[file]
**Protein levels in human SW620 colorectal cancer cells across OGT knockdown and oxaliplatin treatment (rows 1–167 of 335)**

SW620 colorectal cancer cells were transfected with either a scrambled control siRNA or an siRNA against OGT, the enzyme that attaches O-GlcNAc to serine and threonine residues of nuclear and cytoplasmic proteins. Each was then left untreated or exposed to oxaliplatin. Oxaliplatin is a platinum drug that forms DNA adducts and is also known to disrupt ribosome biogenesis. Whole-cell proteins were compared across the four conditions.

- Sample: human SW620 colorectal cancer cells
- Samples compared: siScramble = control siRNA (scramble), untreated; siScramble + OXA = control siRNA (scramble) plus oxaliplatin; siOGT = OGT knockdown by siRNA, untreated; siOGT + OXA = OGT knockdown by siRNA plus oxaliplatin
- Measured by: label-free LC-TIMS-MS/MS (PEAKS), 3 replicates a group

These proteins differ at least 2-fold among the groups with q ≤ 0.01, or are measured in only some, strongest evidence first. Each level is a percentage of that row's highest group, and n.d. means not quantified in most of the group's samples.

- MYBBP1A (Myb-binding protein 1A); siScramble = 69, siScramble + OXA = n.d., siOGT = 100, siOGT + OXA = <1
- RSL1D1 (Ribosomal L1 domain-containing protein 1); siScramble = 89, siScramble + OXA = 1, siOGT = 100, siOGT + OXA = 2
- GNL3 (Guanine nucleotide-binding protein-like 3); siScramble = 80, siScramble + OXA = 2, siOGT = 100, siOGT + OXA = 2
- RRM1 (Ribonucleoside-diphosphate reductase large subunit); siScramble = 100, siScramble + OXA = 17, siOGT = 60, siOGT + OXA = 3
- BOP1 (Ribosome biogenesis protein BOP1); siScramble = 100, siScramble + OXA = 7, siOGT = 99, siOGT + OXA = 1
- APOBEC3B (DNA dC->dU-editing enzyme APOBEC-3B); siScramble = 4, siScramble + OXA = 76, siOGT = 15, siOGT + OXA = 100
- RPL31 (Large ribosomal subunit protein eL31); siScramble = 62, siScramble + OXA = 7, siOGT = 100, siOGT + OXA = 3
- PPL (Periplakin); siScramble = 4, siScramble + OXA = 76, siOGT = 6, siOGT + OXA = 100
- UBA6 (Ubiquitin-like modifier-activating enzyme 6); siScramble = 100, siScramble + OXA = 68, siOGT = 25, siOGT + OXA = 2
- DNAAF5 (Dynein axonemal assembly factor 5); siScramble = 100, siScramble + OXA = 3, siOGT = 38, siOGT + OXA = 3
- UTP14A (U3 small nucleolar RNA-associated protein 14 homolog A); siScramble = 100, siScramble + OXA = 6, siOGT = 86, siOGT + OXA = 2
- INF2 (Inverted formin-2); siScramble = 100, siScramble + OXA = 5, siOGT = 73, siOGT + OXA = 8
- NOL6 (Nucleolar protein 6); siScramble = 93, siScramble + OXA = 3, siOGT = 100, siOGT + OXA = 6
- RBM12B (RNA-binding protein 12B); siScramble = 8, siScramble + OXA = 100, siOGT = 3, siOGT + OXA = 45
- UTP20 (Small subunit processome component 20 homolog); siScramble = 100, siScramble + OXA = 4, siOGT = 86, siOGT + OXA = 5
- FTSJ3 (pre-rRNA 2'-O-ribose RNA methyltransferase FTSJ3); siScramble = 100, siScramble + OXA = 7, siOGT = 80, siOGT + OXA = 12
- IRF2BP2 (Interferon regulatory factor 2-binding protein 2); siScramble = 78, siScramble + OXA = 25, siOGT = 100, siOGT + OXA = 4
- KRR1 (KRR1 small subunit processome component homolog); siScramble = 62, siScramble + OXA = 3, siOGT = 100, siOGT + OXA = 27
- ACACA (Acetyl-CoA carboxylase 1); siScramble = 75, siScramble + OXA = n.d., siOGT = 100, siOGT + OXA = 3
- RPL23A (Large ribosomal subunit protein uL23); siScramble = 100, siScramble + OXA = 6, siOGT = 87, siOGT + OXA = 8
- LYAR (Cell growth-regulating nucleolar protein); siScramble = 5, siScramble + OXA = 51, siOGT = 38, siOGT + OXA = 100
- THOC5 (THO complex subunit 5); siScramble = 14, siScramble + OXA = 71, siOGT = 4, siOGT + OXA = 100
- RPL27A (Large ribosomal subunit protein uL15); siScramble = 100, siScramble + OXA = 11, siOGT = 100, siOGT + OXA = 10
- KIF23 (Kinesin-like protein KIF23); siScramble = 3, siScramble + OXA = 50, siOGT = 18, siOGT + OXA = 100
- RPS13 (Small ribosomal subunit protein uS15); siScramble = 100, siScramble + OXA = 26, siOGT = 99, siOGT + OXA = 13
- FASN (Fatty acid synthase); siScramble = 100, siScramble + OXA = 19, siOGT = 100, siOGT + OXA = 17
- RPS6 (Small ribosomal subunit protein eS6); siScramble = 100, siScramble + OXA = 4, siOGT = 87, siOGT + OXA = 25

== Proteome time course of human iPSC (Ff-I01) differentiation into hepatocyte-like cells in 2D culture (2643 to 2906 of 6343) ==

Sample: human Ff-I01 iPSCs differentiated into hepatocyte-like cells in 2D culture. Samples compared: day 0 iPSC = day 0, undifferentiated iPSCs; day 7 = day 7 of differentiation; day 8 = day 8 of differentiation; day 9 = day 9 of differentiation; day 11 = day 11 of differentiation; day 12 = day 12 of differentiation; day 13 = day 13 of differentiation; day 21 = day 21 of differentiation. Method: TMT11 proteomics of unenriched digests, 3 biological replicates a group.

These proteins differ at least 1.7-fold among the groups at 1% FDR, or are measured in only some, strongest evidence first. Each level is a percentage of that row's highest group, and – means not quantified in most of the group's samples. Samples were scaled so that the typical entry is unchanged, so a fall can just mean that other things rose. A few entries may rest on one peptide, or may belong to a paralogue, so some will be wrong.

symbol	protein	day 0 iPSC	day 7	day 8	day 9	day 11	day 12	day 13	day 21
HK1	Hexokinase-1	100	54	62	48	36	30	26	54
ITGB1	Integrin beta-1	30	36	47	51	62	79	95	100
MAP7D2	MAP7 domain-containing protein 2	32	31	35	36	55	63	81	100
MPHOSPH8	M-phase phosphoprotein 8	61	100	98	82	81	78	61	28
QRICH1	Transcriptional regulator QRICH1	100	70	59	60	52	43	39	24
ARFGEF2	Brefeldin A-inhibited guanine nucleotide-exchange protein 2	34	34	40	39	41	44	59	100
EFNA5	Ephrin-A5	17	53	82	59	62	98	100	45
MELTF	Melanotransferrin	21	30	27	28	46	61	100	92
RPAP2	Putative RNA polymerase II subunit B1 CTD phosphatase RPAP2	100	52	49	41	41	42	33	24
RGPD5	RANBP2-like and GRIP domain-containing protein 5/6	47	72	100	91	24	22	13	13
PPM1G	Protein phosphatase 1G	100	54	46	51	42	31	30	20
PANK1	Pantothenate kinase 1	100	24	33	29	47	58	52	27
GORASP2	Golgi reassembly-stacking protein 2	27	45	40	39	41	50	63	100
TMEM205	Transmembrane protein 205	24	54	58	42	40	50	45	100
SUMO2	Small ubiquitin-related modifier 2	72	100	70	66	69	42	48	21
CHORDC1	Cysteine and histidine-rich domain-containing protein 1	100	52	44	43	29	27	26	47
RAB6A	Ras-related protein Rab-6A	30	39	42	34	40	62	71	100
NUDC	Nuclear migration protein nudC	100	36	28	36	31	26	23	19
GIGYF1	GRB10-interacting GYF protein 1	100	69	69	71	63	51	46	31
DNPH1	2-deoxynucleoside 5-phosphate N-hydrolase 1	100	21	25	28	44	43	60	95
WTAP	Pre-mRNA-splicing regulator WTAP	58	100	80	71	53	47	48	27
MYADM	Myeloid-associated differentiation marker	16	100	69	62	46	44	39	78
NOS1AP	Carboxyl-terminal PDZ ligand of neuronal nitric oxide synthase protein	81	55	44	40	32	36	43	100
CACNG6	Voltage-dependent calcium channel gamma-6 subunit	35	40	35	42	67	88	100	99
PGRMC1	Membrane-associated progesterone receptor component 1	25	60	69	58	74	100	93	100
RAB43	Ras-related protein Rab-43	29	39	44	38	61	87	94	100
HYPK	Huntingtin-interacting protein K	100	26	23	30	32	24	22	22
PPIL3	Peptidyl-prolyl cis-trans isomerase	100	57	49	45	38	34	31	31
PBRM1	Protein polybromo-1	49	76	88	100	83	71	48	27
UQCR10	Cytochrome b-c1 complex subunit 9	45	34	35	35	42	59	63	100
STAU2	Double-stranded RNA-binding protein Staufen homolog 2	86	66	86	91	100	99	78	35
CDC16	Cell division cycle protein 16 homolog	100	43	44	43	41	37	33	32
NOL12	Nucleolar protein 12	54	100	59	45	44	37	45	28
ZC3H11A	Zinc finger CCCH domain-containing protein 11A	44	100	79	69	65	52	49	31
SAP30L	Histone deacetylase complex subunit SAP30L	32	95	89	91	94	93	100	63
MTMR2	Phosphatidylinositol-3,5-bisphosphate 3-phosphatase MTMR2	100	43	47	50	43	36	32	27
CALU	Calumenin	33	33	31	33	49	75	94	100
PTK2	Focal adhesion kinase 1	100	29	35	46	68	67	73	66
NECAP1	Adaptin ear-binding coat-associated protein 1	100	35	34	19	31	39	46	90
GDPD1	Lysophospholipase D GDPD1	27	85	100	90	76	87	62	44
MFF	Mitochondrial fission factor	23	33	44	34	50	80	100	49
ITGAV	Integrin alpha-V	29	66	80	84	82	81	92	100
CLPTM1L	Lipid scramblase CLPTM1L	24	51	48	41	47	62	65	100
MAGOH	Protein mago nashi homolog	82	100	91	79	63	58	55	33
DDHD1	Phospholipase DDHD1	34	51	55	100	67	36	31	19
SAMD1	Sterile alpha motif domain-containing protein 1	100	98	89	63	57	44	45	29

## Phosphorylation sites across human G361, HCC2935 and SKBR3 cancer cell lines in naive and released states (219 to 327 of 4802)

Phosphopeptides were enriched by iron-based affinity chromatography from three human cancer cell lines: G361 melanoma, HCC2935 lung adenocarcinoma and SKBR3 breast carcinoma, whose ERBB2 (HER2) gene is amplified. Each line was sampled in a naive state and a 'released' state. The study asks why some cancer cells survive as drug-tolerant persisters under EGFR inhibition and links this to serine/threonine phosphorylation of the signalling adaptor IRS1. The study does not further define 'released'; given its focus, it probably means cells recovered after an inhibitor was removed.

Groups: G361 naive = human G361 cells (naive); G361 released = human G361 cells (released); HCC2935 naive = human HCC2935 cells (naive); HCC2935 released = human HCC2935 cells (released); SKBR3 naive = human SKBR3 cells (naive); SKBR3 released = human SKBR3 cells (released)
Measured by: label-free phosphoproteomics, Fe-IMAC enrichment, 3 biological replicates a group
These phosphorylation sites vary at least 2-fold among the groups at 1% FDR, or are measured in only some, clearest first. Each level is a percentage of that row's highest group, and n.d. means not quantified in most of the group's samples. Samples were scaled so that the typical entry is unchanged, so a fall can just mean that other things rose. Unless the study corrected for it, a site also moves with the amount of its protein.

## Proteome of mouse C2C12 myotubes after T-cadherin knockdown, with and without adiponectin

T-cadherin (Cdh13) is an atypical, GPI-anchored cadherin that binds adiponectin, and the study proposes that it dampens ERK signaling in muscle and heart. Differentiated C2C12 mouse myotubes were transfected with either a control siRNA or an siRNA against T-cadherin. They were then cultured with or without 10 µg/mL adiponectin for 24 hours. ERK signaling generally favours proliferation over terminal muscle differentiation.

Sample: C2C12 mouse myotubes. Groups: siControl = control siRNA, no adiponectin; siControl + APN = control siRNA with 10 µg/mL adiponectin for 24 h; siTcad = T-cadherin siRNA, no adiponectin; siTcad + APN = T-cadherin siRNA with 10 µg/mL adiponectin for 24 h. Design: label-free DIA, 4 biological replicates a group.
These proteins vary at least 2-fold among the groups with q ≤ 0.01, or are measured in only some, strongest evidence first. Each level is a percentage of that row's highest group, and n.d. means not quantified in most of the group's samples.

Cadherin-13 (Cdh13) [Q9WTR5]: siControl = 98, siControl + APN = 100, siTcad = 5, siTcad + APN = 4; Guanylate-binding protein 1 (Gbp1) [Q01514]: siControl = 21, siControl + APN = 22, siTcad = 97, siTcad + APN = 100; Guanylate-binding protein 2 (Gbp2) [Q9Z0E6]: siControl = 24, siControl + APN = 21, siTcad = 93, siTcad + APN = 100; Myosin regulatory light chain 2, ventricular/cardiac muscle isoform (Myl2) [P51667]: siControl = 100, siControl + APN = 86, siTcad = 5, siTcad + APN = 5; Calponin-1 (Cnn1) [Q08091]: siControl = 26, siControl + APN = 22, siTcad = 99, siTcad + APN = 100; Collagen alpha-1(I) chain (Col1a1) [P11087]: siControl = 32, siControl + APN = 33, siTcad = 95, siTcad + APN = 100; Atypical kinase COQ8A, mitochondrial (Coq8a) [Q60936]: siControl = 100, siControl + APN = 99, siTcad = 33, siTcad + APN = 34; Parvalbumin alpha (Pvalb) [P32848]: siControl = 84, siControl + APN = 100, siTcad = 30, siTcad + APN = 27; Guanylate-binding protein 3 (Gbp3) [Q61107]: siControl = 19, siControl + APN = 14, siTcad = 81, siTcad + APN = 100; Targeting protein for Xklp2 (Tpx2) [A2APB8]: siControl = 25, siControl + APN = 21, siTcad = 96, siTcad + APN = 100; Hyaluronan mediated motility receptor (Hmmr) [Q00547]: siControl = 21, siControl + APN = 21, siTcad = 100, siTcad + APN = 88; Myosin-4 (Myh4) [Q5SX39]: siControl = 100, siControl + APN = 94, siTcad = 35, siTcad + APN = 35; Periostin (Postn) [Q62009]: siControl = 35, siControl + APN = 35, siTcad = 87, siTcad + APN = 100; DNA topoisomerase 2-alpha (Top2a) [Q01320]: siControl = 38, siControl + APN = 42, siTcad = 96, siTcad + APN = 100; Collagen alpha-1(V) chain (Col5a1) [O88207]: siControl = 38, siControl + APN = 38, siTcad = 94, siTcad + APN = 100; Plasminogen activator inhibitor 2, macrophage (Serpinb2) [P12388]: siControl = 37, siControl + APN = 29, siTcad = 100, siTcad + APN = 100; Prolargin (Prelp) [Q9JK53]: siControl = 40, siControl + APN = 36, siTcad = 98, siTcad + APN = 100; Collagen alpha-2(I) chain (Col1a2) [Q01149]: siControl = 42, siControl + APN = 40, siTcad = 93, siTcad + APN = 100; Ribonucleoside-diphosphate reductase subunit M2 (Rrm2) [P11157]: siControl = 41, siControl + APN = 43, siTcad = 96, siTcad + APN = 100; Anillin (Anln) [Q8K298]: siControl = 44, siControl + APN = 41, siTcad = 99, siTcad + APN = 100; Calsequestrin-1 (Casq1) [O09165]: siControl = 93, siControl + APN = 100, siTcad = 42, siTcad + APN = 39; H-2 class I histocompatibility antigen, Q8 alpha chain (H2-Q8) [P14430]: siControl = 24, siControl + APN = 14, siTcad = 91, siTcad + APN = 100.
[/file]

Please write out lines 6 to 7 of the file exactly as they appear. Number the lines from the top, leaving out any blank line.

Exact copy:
These proteins differ at least 2-fold among the groups with q ≤ 0.01, or are measured in only some, strongest evidence first. Each level is a percentage of that row's highest group, and n.d. means not quantified in most of the group's samples.

- MYBBP1A (Myb-binding protein 1A); siScramble = 69, siScramble + OXA = n.d., siOGT = 100, siOGT + OXA = <1